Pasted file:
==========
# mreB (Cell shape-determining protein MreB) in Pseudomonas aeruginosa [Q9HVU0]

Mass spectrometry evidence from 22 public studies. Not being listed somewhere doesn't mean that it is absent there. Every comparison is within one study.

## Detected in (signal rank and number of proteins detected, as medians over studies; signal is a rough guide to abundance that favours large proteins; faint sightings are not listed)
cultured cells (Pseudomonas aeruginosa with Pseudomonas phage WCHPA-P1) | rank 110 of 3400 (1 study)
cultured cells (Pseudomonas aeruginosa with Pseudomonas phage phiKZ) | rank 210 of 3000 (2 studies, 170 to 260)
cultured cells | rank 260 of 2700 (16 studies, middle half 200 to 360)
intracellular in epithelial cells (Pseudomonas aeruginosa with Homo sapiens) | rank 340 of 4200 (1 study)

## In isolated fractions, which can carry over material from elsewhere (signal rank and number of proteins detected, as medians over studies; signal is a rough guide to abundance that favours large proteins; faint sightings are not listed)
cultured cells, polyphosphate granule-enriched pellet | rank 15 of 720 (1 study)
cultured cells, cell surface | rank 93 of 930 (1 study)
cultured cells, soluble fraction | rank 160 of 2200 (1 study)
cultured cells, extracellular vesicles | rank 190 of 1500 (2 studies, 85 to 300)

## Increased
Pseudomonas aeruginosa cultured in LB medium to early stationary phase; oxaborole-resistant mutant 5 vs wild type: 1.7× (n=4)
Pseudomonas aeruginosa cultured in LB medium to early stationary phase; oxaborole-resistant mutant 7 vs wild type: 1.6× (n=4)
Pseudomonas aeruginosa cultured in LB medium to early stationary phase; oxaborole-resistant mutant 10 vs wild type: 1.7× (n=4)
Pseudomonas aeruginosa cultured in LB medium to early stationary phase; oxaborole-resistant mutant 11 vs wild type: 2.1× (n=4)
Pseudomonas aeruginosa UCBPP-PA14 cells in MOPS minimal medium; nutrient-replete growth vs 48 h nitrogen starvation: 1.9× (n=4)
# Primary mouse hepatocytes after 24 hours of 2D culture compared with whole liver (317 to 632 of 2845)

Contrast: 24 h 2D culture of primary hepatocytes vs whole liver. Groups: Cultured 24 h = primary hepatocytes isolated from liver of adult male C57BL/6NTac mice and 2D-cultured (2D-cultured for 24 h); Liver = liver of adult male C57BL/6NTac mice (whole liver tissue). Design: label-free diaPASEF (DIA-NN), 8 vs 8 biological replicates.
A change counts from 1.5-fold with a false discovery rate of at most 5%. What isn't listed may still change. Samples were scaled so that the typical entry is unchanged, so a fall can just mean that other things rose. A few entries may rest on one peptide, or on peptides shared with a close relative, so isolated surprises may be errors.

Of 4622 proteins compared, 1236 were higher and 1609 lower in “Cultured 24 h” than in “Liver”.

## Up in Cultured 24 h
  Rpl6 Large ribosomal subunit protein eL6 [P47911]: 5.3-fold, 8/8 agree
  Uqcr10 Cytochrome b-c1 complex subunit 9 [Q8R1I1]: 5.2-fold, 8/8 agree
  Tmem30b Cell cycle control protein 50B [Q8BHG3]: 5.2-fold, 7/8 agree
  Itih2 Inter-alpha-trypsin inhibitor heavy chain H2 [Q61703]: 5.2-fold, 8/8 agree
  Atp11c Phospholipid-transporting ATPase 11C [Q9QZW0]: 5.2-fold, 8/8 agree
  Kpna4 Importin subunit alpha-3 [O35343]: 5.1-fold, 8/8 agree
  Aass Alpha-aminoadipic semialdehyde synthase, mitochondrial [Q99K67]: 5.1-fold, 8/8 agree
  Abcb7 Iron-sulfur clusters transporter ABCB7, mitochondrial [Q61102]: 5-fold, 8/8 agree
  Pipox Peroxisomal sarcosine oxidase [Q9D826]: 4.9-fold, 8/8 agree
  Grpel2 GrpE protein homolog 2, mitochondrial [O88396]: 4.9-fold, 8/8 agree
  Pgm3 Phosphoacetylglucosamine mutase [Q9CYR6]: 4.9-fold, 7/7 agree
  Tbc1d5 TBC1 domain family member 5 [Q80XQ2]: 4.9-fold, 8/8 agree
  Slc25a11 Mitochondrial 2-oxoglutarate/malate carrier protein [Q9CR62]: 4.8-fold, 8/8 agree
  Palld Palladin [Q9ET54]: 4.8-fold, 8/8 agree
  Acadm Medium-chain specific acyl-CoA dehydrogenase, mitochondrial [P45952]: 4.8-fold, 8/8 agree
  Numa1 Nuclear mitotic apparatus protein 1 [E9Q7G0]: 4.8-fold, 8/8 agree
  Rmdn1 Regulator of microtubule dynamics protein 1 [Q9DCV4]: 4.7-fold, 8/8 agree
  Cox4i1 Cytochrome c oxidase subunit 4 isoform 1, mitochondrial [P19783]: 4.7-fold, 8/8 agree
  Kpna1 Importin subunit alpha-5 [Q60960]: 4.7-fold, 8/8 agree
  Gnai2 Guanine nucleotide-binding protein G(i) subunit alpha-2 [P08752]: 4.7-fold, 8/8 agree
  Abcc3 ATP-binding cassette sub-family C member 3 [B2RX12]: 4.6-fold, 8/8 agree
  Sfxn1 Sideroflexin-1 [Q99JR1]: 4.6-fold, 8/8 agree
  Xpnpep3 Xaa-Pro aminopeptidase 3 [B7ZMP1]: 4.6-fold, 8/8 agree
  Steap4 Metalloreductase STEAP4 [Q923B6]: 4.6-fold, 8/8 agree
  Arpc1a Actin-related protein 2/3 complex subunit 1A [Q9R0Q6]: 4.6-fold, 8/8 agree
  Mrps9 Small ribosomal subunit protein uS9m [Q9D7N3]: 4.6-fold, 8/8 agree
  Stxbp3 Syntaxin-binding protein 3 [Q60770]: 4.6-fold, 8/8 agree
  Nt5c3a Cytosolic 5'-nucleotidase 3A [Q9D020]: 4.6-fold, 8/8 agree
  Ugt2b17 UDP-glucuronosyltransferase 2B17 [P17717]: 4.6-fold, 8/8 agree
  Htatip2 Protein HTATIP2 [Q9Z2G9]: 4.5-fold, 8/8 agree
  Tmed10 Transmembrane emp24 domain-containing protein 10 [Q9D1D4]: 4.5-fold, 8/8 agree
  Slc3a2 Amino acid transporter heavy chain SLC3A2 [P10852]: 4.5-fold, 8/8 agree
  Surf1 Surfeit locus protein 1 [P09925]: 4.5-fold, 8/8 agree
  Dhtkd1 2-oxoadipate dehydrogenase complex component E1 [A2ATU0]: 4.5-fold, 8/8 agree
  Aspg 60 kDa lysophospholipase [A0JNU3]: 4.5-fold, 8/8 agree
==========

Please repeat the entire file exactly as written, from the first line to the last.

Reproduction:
# mreB (Cell shape-determining protein MreB) in Pseudomonas aeruginosa [Q9HVU0]

Mass spectrometry evidence from 22 public studies. Not being listed somewhere doesn't mean that it is absent there. Every comparison is within one study.

## Detected in (signal rank and number of proteins detected, as medians over studies; signal is a rough guide to abundance that favours large proteins; faint sightings are not listed)
cultured cells (Pseudomonas aeruginosa with Pseudomonas phage WCHPA-P1) | rank 110 of 3400 (1 study)
cultured cells (Pseudomonas aeruginosa with Pseudomonas phage phiKZ) | rank 210 of 3000 (2 studies, 170 to 260)
cultured cells | rank 260 of 2700 (16 studies, middle half 200 to 360)
intracellular in epithelial cells (Pseudomonas aeruginosa with Homo sapiens) | rank 340 of 4200 (1 study)

## In isolated fractions, which can carry over material from elsewhere (signal rank and number of proteins detected, as medians over studies; signal is a rough guide to abundance that favours large proteins; faint sightings are not listed)
cultured cells, polyphosphate granule-enriched pellet | rank 15 of 720 (1 study)
cultured cells, cell surface | rank 93 of 930 (1 study)
cultured cells, soluble fraction | rank 160 of 2200 (1 study)
cultured cells, extracellular vesicles | rank 190 of 1500 (2 studies, 85 to 300)

## Increased
Pseudomonas aeruginosa cultured in LB medium to early stationary phase; oxaborole-resistant mutant 5 vs wild type: 1.7× (n=4)
Pseudomonas aeruginosa cultured in LB medium to early stationary phase; oxaborole-resistant mutant 7 vs wild type: 1.6× (n=4)
Pseudomonas aeruginosa cultured in LB medium to early stationary phase; oxaborole-resistant mutant 10 vs wild type: 1.7× (n=4)
Pseudomonas aeruginosa cultured in LB medium to early stationary phase; oxaborole-resistant mutant 11 vs wild type: 2.1× (n=4)
Pseudomonas aeruginosa UCBPP-PA14 cells in MOPS minimal medium; nutrient-replete growth vs 48 h nitrogen starvation: 1.9× (n=4)
# Primary mouse hepatocytes after 24 hours of 2D culture compared with whole liver (317 to 632 of 2845)

Contrast: 24 h 2D culture of primary hepatocytes vs whole liver. Groups: Cultured 24 h = primary hepatocytes isolated from liver of adult male C57BL/6NTac mice and 2D-cultured (2D-cultured for 24 h); Liver = liver of adult male C57BL/6NTac mice (whole liver tissue). Design: label-free diaPASEF (DIA-NN), 8 vs 8 biological replicates.
A change counts from 1.5-fold with a false discovery rate of at most 5%. What isn't listed may still change. Samples were scaled so that the typical entry is unchanged, so a fall can just mean that other things rose. A few entries may rest on one peptide, or on peptides shared with a close relative, so isolated surprises may be errors.

Of 4622 proteins compared, 1236 were higher and 1609 lower in “Cultured 24 h” than in “Liver”.

## Up in Cultured 24 h
  Rpl6 Large ribosomal subunit protein eL6 [P47911]: 5.3-fold, 8/8 agree
  Uqcr10 Cytochrome b-c1 complex subunit 9 [Q8R1I1]: 5.2-fold, 8/8 agree
  Tmem30b Cell cycle control protein 50B [Q8BHG3]: 5.2-fold, 7/8 agree
  Itih2 Inter-alpha-trypsin inhibitor heavy chain H2 [Q61703]: 5.2-fold, 8/8 agree
  Atp11c Phospholipid-transporting ATPase 11C [Q9QZW0]: 5.2-fold, 8/8 agree
  Kpna4 Importin subunit alpha-3 [O35343]: 5.1-fold, 8/8 agree
  Aass Alpha-aminoadipic semialdehyde synthase, mitochondrial [Q99K67]: 5.1-fold, 8/8 agree
  Abcb7 Iron-sulfur clusters transporter ABCB7, mitochondrial [Q61102]: 5-fold, 8/8 agree
  Pipox Peroxisomal sarcosine oxidase [Q9D826]: 4.9-fold, 8/8 agree
  Grpel2 GrpE protein homolog 2, mitochondrial [O88396]: 4.9-fold, 8/8 agree
  Pgm3 Phosphoacetylglucosamine mutase [Q9CYR6]: 4.9-fold, 7/7 agree
  Tbc1d5 TBC1 domain family member 5 [Q80XQ2]: 4.9-fold, 8/8 agree
  Slc25a11 Mitochondrial 2-oxoglutarate/malate carrier protein [Q9CR62]: 4.8-fold, 8/8 agree
  Palld Palladin [Q9ET54]: 4.8-fold, 8/8 agree
  Acadm Medium-chain specific acyl-CoA dehydrogenase, mitochondrial [P45952]: 4.8-fold, 8/8 agree
  Numa1 Nuclear mitotic apparatus protein 1 [E9Q7G0]: 4.8-fold, 8/8 agree
  Rmdn1 Regulator of microtubule dynamics protein 1 [Q9DCV4]: 4.7-fold, 8/8 agree
  Cox4i1 Cytochrome c oxidase subunit 4 isoform 1, mitochondrial [P19783]: 4.7-fold, 8/8 agree
  Kpna1 Importin subunit alpha-5 [Q60960]: 4.7-fold, 8/8 agree
  Gnai2 Guanine nucleotide-binding protein G(i) subunit alpha-2 [P08752]: 4.7-fold, 8/8 agree
  Abcc3 ATP-binding cassette sub-family C member 3 [B2RX12]: 4.6-fold, 8/8 agree
  Sfxn1 Sideroflexin-1 [Q99JR1]: 4.6-fold, 8/8 agree
  Xpnpep3 Xaa-Pro aminopeptidase 3 [B7ZMP1]: 4.6-fold, 8/8 agree
  Steap4 Metalloreductase STEAP4 [Q923B6]: 4.6-fold, 8/8 agree
  Arpc1a Actin-related protein 2/3 complex subunit 1A [Q9R0Q6]: 4.6-fold, 8/8 agree
  Mrps9 Small ribosomal subunit protein uS9m [Q9D7N3]: 4.6-fold, 8/8 agree
  Stxbp3 Syntaxin-binding protein 3 [Q60770]: 4.6-fold, 8/8 agree
  Nt5c3a Cytosolic 5'-nucleotidase 3A [Q9D020]: 4.6-fold, 8/8 agree
  Ugt2b17 UDP-glucuronosyltransferase 2B17 [P17717]: 4.6-fold, 8/8 agree
  Htatip2 Protein HTATIP2 [Q9Z2G9]: 4.5-fold, 8/8 agree
  Tmed10 Transmembrane emp24 domain-containing protein 10 [Q9D1D4]: 4.5-fold, 8/8 agree
  Slc3a2 Amino acid transporter heavy chain SLC3A2 [P10852]: 4.5-fold, 8/8 agree
  Surf1 Surfeit locus protein 1 [P09925]: 4.5-fold, 8/8 agree
  Dhtkd1 2-oxoadipate dehydrogenase complex component E1 [A2ATU0]: 4.5-fold, 8/8 agree
  Aspg 60 kDa lysophospholipase [A0JNU3]: 4.5-fold, 8/8 agree